the local economy can move forward on a sustained basis, or “on its own steam”, so to speak.
This study was done in the United States. If it holds true for Labuan, certainly its current population of about 90,000 may not be adequate to grow on its own impulse.
Hence, clear policies may be needed to generate opportunities to attract more economic activities as well as bring more workers, settlers and their families to the island.
The initial impetus of financerelated activities may have become saturated, and this is perhaps more because of the nature of new financial industries that are highly dependent on information technology and agglomeration of economic activities, for which Labuan may not have the density as yet.
A study to examine the overall achievements of Labuan as the offshore financial centre of the country is worth undertaking now, given the many significant changes in monetary and fiscal development of the country, which may have impacted the attractiveness of Labuan as an offshore financial centre.
The study should also aim to identify the economic constraints of the island.
There certainly is a strong case for encouraging the growth of the real economy and other services, such as tourism, education, sporting events and related government services in Labuan.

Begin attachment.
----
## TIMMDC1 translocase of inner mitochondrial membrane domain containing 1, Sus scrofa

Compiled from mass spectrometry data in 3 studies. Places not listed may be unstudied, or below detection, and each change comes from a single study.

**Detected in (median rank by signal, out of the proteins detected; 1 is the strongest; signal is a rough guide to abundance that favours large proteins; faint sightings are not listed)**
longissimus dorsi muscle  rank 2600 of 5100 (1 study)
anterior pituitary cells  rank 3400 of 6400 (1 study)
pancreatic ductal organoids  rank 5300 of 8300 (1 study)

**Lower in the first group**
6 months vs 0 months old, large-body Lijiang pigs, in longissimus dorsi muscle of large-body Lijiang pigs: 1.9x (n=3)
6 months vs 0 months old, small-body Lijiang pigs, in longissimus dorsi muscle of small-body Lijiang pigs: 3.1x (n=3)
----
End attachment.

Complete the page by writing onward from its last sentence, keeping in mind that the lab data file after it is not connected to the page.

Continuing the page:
These activities will support the island’s financial industry and attract more workers and visitors not only from Sabah, Sarawak and Brunei, but also from Singapore and Peninsular Malaysia.
In fact, one good proposal is to build a bridge to connect Labuan to its nearest point in Sabah. This can encourage greater connectivity and enable freer movement of people and resources between the island and nearby states.
It appears that, in moving forward, the authorities in Labuan may have to be innovative and creative to attract more private investments. This is critical as the island cannot go on relying on government allocations.
As we review the 11th Malaysia Plan and prepare for the next budget, this proposed bridge is worth considering as another source of domestic economic growth and as a strategy to energise the potential for sustained growth in output and employment. In this calculation, the issue of project financing will take centre stage.
However, with an innovative public-private partnership model supported by an adequate concession period, the idea of the bridge can be explored.